Lake Arrowhead - 2007 Survey Report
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Prepared by Mark Howell and Robert Mauk
Inland Fisheries Division
District 2-E, Wichita Falls, Texas
This is the authors' summary from a 32-page report. For a copy of the complete report, use the download link in the sidebar.
Fish populations in Arrowhead Reservoir were surveyed in 2007 using trap nets and electrofishing, in 2008 using gill nets and from June 2007 – May 2008 with a creel survey. This report summarizes the results of the surveys and contains a management plan for the reservoir based on those findings.
Arrowhead Reservoir is a 14,969-acre impoundment located on the Little Wichita River in Archer and Clay counties approximately 15 miles southeast of Wichita Falls. At time of sampling, the water elevation was near full capacity with the shoreline habitat consisting mainly of flooded terrestrial vegetation. Aquatic vegetation was present in beneficial amounts. The reservoir elevation exceeded the spillway for the first time in 11 years during July 2007 and has been fluctuating between 2 to 12 feet below spillway elevation during the last four years. The dam is located in Clay County and the reservoir is owned and operated by the City of Wichita Falls as a municipal and industrial water supply. Arrowhead has a shoreline length of 106 miles and a drainage basin of 832 square miles. Boat access is normally good at the six improved public ramp sites. Public access includes 524-acre Lake Arrowhead State Park located on the northwest side near the dam. Bank access is adequate, but the only improved handicapped access is at the state park. Some standing timber remains in the upper reservoir and backs of coves.
Important sport fish include catfish, white bass, largemouth bass, and white crappie. Arrowhead is managed under statewide regulations.
- Prey species: Gizzard shad catch rate was the highest ever recorded for the reservoir. Threadfin shad were also collected indicating plentiful forage for game fish. The catch per unit effort (CPUE) for bluegill was also high.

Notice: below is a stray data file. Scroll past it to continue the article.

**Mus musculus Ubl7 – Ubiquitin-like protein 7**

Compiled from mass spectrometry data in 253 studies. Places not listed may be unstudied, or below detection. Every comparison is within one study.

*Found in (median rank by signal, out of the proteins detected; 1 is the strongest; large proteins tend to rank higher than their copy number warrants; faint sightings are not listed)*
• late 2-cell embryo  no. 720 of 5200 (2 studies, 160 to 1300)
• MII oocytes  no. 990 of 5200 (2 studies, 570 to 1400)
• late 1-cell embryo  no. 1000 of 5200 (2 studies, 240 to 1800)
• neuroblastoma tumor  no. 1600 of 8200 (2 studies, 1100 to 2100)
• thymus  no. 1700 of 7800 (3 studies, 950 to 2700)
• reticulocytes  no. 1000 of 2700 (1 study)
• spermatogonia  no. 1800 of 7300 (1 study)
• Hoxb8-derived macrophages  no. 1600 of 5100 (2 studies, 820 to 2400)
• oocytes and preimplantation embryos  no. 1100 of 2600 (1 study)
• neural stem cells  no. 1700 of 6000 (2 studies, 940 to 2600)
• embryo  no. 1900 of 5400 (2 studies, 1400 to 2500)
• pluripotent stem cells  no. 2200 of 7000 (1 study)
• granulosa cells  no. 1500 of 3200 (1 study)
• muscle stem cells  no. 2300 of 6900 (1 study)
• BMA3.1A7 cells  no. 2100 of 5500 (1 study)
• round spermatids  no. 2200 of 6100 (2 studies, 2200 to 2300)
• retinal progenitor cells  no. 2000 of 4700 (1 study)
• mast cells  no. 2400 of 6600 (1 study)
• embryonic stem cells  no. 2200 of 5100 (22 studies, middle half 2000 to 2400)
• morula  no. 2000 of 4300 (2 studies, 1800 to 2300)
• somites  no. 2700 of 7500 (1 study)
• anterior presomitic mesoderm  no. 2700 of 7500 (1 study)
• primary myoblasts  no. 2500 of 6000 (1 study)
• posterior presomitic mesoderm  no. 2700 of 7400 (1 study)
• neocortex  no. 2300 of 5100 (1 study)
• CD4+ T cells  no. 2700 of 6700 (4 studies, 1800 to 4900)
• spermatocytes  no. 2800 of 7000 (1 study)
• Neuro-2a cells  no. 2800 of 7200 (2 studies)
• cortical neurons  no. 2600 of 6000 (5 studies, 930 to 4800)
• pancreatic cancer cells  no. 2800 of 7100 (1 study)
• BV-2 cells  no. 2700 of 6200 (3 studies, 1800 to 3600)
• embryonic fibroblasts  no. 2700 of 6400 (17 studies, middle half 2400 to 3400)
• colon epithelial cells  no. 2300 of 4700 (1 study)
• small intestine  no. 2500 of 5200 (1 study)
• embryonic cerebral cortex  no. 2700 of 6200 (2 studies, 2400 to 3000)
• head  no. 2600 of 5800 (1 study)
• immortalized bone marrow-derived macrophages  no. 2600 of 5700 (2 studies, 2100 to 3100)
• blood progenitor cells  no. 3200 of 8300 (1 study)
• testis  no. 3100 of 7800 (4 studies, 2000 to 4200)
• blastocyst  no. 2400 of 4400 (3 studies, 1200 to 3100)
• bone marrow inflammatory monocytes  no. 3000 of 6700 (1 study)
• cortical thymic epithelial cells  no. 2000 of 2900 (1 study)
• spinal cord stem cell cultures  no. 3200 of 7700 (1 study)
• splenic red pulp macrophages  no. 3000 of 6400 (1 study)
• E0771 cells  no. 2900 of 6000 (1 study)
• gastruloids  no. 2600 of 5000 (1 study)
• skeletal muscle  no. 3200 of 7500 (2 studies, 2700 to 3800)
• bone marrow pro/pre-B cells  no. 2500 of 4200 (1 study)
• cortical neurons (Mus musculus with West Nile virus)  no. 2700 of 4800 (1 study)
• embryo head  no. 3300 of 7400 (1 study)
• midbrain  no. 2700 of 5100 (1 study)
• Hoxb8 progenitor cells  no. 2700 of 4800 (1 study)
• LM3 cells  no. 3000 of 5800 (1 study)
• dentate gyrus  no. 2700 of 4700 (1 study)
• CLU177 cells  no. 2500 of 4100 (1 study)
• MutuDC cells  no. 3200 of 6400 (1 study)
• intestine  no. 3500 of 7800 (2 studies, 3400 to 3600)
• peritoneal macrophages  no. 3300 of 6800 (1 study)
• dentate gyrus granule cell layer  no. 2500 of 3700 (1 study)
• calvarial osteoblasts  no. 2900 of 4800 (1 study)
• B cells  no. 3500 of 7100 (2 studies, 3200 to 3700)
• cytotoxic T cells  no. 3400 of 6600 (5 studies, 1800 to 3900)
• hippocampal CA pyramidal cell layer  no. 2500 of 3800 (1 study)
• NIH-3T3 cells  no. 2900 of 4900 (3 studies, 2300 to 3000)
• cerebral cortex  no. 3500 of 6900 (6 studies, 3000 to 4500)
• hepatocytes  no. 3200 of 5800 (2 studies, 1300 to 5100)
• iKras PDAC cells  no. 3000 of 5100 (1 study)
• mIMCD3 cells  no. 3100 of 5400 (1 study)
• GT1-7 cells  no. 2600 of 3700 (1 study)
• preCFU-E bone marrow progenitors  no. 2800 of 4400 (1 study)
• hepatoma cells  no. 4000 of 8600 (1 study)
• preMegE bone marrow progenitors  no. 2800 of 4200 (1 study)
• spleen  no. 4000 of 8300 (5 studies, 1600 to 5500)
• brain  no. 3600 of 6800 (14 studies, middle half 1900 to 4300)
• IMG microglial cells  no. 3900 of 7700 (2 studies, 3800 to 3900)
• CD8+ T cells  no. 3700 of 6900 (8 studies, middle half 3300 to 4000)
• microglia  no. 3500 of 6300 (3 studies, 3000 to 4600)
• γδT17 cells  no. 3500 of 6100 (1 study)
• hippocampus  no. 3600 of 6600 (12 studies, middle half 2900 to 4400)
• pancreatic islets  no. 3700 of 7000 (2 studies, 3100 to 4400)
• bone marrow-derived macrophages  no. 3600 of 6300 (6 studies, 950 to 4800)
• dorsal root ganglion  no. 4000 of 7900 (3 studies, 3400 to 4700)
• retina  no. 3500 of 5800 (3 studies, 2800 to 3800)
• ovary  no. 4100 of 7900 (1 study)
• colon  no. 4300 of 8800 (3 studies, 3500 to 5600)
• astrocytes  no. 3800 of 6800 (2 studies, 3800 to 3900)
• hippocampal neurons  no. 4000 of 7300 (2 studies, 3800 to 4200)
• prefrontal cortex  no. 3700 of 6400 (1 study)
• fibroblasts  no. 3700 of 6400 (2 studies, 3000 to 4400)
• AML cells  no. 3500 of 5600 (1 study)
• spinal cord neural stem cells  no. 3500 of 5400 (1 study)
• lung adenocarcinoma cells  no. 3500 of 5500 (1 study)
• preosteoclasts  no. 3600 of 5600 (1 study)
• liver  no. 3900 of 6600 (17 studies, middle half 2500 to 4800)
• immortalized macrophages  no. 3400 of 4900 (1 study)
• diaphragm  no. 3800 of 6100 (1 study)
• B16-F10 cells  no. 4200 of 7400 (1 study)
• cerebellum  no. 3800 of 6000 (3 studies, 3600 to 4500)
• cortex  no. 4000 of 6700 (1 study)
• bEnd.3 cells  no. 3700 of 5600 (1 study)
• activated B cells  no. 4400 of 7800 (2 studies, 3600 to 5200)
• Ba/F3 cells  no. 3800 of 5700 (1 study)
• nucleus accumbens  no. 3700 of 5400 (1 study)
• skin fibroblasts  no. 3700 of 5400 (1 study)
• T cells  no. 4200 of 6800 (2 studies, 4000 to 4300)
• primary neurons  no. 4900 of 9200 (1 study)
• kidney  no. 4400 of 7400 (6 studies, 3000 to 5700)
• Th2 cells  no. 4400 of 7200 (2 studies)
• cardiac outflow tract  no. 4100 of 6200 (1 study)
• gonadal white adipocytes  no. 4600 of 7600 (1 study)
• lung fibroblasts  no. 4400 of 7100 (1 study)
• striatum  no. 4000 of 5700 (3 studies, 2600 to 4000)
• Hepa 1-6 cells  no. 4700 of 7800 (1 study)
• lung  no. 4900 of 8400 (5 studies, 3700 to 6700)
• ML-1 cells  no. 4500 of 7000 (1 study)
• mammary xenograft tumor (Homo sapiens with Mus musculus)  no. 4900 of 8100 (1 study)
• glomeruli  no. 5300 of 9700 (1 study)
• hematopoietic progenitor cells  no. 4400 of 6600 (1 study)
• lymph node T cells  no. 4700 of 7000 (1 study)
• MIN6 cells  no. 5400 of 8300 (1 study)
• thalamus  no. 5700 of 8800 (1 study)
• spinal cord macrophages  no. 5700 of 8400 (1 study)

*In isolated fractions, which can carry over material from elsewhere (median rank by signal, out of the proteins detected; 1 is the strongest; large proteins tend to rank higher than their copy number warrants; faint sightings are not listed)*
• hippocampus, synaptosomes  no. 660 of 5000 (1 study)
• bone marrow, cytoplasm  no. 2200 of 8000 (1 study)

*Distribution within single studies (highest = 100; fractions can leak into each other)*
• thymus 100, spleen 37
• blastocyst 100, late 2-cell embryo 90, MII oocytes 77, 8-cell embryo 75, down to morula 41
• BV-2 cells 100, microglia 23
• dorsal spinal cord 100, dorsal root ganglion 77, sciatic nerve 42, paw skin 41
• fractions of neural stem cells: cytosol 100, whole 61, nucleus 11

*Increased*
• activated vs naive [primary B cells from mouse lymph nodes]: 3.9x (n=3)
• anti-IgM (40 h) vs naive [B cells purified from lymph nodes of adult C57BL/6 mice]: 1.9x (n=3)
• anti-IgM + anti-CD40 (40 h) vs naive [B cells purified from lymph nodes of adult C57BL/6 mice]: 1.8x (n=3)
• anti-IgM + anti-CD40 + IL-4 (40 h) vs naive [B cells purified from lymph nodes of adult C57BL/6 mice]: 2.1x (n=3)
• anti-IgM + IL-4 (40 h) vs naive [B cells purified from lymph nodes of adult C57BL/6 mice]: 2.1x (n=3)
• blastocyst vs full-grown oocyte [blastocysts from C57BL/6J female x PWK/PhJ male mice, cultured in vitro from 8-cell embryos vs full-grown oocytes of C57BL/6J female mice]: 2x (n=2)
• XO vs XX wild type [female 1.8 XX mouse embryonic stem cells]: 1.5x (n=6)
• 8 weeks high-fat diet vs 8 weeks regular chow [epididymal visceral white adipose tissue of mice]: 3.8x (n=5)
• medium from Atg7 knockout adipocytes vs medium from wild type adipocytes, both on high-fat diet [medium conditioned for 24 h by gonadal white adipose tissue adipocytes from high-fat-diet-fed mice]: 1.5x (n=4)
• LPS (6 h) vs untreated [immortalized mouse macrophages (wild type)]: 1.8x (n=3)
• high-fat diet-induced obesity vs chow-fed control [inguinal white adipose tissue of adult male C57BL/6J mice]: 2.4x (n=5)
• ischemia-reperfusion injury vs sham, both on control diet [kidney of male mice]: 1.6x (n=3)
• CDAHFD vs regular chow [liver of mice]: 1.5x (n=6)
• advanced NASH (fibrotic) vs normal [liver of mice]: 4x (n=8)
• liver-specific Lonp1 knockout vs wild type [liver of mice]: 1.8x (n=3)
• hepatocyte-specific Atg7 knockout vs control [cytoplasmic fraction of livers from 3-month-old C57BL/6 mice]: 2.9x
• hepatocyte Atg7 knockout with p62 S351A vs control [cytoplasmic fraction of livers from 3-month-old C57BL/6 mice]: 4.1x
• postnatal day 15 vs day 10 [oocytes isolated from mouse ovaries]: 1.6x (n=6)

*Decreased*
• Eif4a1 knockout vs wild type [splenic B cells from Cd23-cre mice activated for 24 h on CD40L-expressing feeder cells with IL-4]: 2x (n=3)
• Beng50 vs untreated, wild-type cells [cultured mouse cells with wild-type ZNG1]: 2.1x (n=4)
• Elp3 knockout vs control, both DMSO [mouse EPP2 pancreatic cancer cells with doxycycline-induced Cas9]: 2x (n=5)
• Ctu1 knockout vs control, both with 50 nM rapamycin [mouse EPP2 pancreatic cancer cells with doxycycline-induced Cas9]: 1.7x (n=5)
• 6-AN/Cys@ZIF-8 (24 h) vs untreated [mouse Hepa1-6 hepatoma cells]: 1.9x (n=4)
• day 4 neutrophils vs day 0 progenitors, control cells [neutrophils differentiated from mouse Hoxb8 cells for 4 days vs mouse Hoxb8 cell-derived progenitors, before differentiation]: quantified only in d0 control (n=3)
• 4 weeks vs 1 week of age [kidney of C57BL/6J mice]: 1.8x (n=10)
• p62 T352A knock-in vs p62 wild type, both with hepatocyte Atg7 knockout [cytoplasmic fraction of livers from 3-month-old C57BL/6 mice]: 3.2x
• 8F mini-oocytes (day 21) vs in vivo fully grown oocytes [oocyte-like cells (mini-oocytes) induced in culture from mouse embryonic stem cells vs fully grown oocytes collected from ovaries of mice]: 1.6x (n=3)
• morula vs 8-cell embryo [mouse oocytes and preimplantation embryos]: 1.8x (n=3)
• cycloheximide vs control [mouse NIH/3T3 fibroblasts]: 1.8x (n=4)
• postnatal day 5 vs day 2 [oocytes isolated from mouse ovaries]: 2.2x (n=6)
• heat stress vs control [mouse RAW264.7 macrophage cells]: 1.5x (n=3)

- Catfishes: During the 2008 gill net survey, blue catfish had a higher gill net CPUE than channel catfish. In fact, the 2008 blue catfish CPUE was higher than it had ever been at Arrowhead. The gill net survey for channel catfish showed an increase in relative abundance from the 2004 survey, especially for sub-legal fish. Flathead catfish persist in the reservoir with the CPUE increasing from previous surveys.
- White bass: White bass CPUE was low compared to previous surveys but was probably more a function of the timing of the sampling as opposed to an actual decline in abundance. Evidence of relatively high white bass abundance was observed during the 12-month creel survey. Growth rates remained above ecological region averages.
- Largemouth bass: The 2007 electrofishing survey for largemouth bass had the highest catch rate ever recorded at Arrowhead. High water elevations helped increase littoral habitat which led to good natural reproduction. Florida bass stockings during 2005 and 2006 when the reservoir elevation was on the rise also accounted for a good number of sampled fish. Growth rates were above reservoir historical averages.
- White crappie: The 2007 CPUE was higher than the two previous trap net surveys. Recruitment continues to be good with adequate abundance of legal-size fish. Legal size crappie were all above average in body condition. Growth was improved and well above average with crappie taking less than three years to reach legal size.
Populations of catfish, white bass, largemouth bass, and white crappie are in good shape and should be widely promoted for anglers to enjoy.
Performance Report as required by Federal Aid in Sport Fish Restoration Act Texas Federal Aid Project F-30-R-33 Statewide Freshwater Fisheries Monitoring and Management Program